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Nicole Kidman Biography
Nicole Kidman first came to the attention of American audiences with her critically acclaimed performance in the riveting 1989 psychological thriller, Dead Calm. Since then, she has become one of the most sought-after actresses in film.
For her portrayal of Virginia Woolf in The Hours, Stephen Daldry's feature adaptation of Michael Cunningham's Pulitzer Prize-winning novel, Kidman won the 2003 Academy Award® for Best Actress.
She also received the Golden Globe Award for Best Actress in a Drama, the BAFTA Award for Best Actress and the Berlin Film Festival Silver Bear Award for Best Actress (together with Meryl Streep and Julianne Moore, an unprecedented event in that Festival's distinguished history). She was also nominated for a Screen Actors Guild Award.
In 2004, Kidman starred in Lars von Trier's provocative independent feature, Dogville, with an ensemble cast that included Chloë Sevigny, Jeremy Davies, Paul Bettany, Lauren Bacall and Stellan Skarsgård. She also starred in the psychological thriller Birth, co-starring Lauren Bacall, Danny Huston and Anne Heche, for director Jonathan Glazer (Sexy Beast). Her performance in Birth garnered Kidman a Golden Globe nomination for Best Actress in a Drama-her seventh nomination.
In December of 2003, Kidman received both a Golden Globe Award nomination as Best Actress in a Drama and a Broadcast Film Critics (Critics' Choice) nomination as Best Actress for her performance in Cold Mountain, based on Charles Frazier's best-selling novel and adapted for the screen and directed by Anthony Minghella.
Kidman's range and versatility have won her wide acclaim for daring performances. In 2002, her performances in both Baz Luhrmann's innovative musical feature, Moulin Rouge, and in writer/director Alejandro Amenabar's wildly successful psychological thriller, The Others, earned her dual Golden Globe Award nominations-as Best Actress in a Musical and Best Actress in a Drama. She won the Golden Globe for the former. Moulin Rouge also earned Kidman a London Film Critics Circle Best Actress Award and an Oscar® nomination. The Others earned her a BAFTA nomination.
In 1995, Kidman starred as Suzanne Stone in director Gus Van Sant's widely acclaimed black comedy To Die For. For her pitch-perfect, wickedly funny portrayal of a woman obsessed with the dream of becoming a TV personality, she won a Golden Globe Award for Best Actress, along with Best Actress Awards from the Boston Film Critics, National Broadcast Film Critics, London Film Critics and the Seattle Film Festival. She was also nominated by BAFTA in the Best Actress category.
Other film credits include: Robert Benton's The Human Stain; Birthday Girl; Stanley Kubrick's Eyes Wide Shut; Practical Magic; The Peacemaker; Jane Campion's The Portrait of a Lady; Days of Thunder; Billy Bathgate (for which she received a Golden Globe nomination); Malice; My Life; Ron Howard's Far and Away; and Joel Schumacher's Batman Forever.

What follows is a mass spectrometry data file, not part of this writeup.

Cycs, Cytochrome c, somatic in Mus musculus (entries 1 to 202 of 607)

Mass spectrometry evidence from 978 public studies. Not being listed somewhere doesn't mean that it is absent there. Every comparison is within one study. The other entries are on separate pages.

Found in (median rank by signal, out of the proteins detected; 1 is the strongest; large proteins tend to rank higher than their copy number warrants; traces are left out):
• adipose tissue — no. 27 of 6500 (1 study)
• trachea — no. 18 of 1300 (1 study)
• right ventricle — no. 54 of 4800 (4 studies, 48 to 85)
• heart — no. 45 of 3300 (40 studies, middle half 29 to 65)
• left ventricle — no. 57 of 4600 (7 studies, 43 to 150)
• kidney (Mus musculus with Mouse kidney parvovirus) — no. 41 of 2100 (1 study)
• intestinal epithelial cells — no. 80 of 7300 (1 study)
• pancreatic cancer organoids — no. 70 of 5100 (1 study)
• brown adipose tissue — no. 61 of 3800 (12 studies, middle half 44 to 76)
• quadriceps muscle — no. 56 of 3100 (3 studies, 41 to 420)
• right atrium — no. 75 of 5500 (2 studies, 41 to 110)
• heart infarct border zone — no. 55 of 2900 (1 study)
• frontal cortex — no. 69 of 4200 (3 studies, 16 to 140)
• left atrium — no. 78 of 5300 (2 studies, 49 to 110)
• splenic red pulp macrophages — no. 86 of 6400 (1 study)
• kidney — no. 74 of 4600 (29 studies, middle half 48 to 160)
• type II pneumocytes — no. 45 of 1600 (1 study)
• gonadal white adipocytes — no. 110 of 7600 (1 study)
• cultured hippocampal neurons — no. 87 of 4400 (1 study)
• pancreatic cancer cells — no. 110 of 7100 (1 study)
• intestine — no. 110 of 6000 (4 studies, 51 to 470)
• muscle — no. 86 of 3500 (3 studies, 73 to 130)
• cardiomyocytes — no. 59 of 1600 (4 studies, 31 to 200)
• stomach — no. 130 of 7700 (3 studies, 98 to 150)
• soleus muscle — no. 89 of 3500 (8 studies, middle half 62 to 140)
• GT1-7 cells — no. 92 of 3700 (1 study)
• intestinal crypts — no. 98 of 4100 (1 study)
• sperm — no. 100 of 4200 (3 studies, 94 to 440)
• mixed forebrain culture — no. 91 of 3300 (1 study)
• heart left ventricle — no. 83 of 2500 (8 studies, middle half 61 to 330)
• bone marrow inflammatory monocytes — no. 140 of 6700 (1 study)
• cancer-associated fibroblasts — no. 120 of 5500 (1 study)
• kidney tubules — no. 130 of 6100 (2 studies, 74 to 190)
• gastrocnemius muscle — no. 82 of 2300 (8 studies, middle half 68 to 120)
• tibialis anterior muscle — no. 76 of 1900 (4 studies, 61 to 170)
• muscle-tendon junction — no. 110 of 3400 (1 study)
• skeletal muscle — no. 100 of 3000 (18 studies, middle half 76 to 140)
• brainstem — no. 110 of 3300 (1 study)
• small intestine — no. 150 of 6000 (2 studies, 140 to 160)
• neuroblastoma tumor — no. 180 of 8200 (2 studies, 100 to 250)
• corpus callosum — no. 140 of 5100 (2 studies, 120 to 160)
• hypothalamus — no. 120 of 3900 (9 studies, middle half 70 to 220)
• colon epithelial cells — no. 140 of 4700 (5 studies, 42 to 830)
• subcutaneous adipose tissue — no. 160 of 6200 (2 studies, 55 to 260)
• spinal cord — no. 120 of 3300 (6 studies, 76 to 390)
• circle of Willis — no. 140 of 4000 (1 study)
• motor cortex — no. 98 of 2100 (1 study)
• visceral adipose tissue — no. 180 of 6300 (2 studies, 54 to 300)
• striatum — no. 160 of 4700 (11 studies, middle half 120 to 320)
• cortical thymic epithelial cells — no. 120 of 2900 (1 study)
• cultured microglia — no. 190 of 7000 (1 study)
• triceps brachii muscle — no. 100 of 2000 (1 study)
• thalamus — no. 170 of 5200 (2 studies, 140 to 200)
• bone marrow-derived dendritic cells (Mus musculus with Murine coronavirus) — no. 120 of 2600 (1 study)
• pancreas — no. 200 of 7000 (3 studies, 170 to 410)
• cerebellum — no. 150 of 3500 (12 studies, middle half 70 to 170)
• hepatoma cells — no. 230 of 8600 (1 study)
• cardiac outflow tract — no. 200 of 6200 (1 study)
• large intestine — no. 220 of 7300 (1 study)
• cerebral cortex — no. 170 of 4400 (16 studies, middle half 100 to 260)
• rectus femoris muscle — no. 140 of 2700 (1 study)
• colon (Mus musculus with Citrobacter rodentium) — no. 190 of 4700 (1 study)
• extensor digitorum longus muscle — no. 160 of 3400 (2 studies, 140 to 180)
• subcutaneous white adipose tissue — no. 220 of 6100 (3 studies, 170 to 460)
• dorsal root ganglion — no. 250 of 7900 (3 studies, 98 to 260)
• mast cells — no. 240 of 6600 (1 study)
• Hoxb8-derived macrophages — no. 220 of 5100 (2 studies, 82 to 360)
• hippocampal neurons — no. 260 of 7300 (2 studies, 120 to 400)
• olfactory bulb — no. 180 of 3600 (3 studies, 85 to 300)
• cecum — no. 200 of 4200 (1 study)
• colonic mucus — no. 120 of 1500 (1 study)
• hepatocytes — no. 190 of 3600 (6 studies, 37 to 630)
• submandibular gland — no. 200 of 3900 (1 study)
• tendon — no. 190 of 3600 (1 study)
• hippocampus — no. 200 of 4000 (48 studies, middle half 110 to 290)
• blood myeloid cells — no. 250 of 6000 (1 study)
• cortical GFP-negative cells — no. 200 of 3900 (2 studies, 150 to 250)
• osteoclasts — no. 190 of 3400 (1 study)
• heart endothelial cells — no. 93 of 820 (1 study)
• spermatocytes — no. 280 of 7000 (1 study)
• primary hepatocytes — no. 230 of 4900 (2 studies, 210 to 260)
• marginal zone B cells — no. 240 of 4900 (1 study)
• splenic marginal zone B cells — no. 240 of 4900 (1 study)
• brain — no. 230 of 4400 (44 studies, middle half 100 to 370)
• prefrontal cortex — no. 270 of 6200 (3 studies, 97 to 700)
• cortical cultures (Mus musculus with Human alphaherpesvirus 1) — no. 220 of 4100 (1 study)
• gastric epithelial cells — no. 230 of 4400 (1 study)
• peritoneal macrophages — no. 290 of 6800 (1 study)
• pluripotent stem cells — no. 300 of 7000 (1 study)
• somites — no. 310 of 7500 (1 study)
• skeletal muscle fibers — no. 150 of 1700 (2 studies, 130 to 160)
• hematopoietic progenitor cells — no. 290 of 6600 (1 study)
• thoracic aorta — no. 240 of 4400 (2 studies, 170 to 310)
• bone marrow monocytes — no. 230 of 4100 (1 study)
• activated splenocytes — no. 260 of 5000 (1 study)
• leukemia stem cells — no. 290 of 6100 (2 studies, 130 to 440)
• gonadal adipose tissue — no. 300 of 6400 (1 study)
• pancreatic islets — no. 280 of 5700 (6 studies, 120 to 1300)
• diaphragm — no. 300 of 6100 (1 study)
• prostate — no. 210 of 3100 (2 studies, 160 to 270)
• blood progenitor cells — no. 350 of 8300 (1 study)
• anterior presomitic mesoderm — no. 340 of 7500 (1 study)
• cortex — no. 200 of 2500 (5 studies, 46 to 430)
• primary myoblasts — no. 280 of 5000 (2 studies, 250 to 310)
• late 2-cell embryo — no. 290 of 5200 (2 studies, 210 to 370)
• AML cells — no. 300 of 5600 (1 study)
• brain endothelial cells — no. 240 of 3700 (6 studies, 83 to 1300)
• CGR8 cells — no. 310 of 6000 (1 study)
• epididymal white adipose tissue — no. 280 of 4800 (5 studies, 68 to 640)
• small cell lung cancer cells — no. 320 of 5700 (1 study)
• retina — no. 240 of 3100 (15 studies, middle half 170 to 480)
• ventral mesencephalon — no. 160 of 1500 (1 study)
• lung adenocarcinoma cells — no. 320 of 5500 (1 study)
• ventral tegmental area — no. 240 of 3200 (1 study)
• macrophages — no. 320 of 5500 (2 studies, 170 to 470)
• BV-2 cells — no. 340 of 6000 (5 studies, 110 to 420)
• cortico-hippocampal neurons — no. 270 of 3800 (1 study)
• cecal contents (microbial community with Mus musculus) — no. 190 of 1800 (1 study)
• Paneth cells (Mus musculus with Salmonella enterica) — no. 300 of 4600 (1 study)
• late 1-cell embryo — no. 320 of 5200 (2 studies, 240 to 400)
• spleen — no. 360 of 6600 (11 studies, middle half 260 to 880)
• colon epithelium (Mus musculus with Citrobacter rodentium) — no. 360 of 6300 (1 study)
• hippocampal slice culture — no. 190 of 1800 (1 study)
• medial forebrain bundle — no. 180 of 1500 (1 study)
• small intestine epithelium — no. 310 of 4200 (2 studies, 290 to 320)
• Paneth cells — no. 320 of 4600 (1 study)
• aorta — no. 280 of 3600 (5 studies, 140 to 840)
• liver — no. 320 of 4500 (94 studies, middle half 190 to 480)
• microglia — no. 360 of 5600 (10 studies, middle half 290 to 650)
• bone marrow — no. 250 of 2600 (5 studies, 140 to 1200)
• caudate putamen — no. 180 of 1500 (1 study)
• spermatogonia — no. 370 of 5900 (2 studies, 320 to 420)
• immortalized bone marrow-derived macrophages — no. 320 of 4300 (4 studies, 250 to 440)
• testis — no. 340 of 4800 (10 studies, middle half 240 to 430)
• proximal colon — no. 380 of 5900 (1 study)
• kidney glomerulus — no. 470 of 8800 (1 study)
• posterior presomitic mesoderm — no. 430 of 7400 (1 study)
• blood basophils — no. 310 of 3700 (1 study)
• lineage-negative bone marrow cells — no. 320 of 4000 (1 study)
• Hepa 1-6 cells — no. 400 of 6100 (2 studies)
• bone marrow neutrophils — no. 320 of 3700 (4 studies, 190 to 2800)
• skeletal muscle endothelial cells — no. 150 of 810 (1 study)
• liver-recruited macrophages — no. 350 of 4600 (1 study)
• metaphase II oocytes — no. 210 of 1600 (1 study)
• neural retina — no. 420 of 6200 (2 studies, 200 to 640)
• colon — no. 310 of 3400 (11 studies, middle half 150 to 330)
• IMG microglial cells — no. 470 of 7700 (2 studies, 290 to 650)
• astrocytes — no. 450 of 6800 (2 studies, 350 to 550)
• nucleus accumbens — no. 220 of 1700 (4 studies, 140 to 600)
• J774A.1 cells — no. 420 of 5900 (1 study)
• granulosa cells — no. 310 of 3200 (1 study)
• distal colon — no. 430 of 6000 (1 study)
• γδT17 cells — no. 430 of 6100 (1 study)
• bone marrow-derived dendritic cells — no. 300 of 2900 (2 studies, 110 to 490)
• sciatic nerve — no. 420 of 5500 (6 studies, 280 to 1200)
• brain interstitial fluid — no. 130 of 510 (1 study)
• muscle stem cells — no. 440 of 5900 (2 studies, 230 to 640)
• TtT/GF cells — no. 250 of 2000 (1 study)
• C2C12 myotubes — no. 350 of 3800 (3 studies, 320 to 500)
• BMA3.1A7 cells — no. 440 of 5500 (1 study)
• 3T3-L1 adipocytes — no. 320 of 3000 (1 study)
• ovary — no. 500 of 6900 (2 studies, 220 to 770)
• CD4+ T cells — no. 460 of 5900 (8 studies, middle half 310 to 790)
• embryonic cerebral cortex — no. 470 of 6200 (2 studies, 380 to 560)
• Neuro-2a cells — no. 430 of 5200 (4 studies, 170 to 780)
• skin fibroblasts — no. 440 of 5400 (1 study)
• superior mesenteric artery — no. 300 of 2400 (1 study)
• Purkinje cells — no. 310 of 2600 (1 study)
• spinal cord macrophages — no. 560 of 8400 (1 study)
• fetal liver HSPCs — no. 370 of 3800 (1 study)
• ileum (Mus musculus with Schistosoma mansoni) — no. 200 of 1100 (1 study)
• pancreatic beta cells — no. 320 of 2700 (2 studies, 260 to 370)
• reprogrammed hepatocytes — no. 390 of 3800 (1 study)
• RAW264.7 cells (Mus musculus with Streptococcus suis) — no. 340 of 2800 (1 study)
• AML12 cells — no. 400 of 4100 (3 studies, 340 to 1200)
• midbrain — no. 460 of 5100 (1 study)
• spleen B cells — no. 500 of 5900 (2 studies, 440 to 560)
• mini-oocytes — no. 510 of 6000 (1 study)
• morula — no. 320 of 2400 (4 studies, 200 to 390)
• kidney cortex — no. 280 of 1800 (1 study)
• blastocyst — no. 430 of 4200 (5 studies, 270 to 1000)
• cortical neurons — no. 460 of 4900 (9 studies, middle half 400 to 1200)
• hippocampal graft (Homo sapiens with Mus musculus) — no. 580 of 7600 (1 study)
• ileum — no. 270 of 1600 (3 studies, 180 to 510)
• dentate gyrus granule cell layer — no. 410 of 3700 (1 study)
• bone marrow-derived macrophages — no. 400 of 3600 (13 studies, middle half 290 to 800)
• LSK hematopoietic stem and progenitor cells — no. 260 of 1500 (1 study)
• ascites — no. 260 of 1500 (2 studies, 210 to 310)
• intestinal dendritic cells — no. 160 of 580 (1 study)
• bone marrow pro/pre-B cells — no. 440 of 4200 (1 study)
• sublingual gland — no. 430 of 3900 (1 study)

Kidman made a highly lauded London stage debut in the fall of 1998, starring with Iain Glenn in David Hare's adaptation of The Blue Room for director Sam Mendes. For her performance Kidman, won London's Evening Standard Award “for special and significant contribution to the London Theatre” and was nominated in the Best Actress category for a Laurence Olivier Award. The Blue Room moved to Broadway for a sold-out, limited run.
Born in Hawaii, Kidman spent her childhood in Australia with parents who instilled in her a love of culture and education. Her father is a lecturer in biochemistry and her mother is a nurse/educator. Kidman studied ballet as a young child and made her debut in an Australian film, Bush Christmas, at 14. The much-lauded 1985 Kennedy-Miller mini-series, Vietnam, made her a virtual overnight star in Australia.
Only 17 at the time, Kidman was voted Best Actress of the Year by both the Australian public and the Australian Film Institute for her performance. Following her role in Dead Calm, Kidman reunited with the production team of Kennedy-Miller for a second acclaimed mini-series, Bangkok Hilton, and was voted Best Actress of 1989 by the Variety Awards and, once again, the Australian public.
Her other notable Australian films include Emerald City (for which she received a Best Supporting Actress nomination from the Australian Film Institute) and Flirting (the sequel to The Year My Voice Broke). She appeared onstage playing lead roles in Steel Magnolias at the Sydney Seymour Center for which she was nominated Best Newcomer by the Sydney Theater Critics and Spring Awakening at the Australian Theater for Young People.
In November of 2003, Nicole Kidman was presented with that year's American Cinematheque Award for excellence in film, only the second actress in the Cinematheque's 18-year tribute history to receive the honor.
Kidman will next star in the comedy feature adaptation of Bewitched with Will Ferrell for writer/director Nora Ephron.